|Born||Julian Randolph Stow
28 November 1935
Geraldton, Western Australia, Australia
|Died||29 May 2010
Harwich, Essex, England, UK
|Alma mater||University of Western Australia|
|Notable works||To the Islands (1958)|
|Notable awards||Miles Franklin Award (1958)
Patrick White Award (1979)
Julian Randolph Stow (28 November 1935 – 29 May 2010) was an Australian-born writer.
Born in Geraldton, Western Australia, Randolph Stow attended Geraldton Primary and High schools, Guildford Grammar School, the University of Western Australia, and the University of Sydney. He lectured in English Literature at the University of Adelaide, the University of Western Australia and the University of Leeds. During his undergraduate years in Western Australia he wrote two novels and a collection of poetry, which were published in London by Macdonald & Co. He also worked on an Aboriginal mission in the Kimberley, used as background for his third novel To the Islands, and as an assistant to an anthropologist, Charles Julius, and cadet patrol officer in the Trobriand Islands, where he suffered a mental and physical breakdown that led to his repatriation to Australia. Twenty years later, he used these last experiences in his novel Visitants.
Stow's first visit to England took place in 1960, after which he returned several times to Australia. Tourmaline, his fourth novel, was completed in Leeds in 1962. In 1964 and 1965 he travelled in North America on a Harkness Fellowship, including a sojourn in Aztec, New Mexico, during which he wrote one of his best known novels, The Merry-Go-Round in the Sea. While living in Perth (WA) in 1966 he wrote his popular children's book Midnite.
From 1969 to 1981 he lived at East Bergholt in Suffolk in England, his ancestral county, and he used traditional tales from that area to inform his novel The Girl Green as Elderflower. The last decades of his life he spent in nearby Harwich, the setting for his final novel The Suburbs of Hell. His last visit to Australia took place in 1974.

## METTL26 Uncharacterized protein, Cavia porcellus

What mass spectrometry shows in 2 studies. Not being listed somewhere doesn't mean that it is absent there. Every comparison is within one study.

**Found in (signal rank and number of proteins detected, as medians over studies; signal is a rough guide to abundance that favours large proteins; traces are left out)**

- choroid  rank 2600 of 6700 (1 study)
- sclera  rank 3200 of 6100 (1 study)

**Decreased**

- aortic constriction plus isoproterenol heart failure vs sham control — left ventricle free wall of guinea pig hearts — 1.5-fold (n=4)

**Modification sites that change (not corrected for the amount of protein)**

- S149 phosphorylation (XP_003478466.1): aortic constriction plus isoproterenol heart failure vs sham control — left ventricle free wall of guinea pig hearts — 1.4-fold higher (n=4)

His novel To the Islands won the Miles Franklin Award for 1958. He was awarded the Patrick White Award in 1979. As well as producing fiction, poetry, and numerous book reviews for the Times Literary Supplement, he also wrote libretti for theatrical works by Peter Maxwell Davies.
A considerable number of Randolph Stow's poems are listed in the State Library of Western Australia online catalogue with indications where they have been anthologised.
- Australian Literature Society gold medal, 1957, 1958
- 1958 Miles Franklin Literary Award
- Britannica—Australia award, 1966
- Grace Leven Prize, 1969
- 1979 Patrick White Award
- 1989 The Randolph Stow Young Writers Award was established in his honour to encourage school students in the Geraldton region of Western Australia to write.
- A Haunted Land 1956
- The Bystander 1957
- To the Islands 1958 (revised in 1982)
- Tourmaline 1963
- The Merry-Go-Round in the Sea 1965
- Visitants 1979
- The Girl Green as Elderflower 1980
- The Suburbs of Hell 1984
- Act One 1957
- Outrider: Poems 1956–1962 1962
- A Counterfeit Silence: Selected Poems of Randolph Stow 1969
- Midnite: The Story of a Wild Colonial Boy 1967
- Suzie Gibson. The Case for Randolph Stow's To the Islands. The Conversation, 24 June 2014.
- Catalogue: State Library of WA & WA Health Libraries Network
- The Australian, 31 May 2010
- "Past winners". Miles Franklin Literary Award. Retrieved 2 January 2015.
- "Randolph Stow Young Writers Award". City of Greater Geraldton Regional Library. Retrieved 15 December 2014.
|Library resources about
|By Randolph Stow|
- Randolph Stow - Writer
- Graeme Kinross-Smith 'Randolph Stow: a Photo essay' JASAL 10, 2010
- David Fonteyn Ecological Allegory: Tourmaline, an Example' JASAL 10 (2010)
- Kerry Leves ' Toxic flowers: Randolph Stow's unfused horizons' JASAL 10 (2010)
- Bernadette Brennan 'Words of Water: Reading Otherness in Tourmaline and Oyster ' JASAL 3 (2004)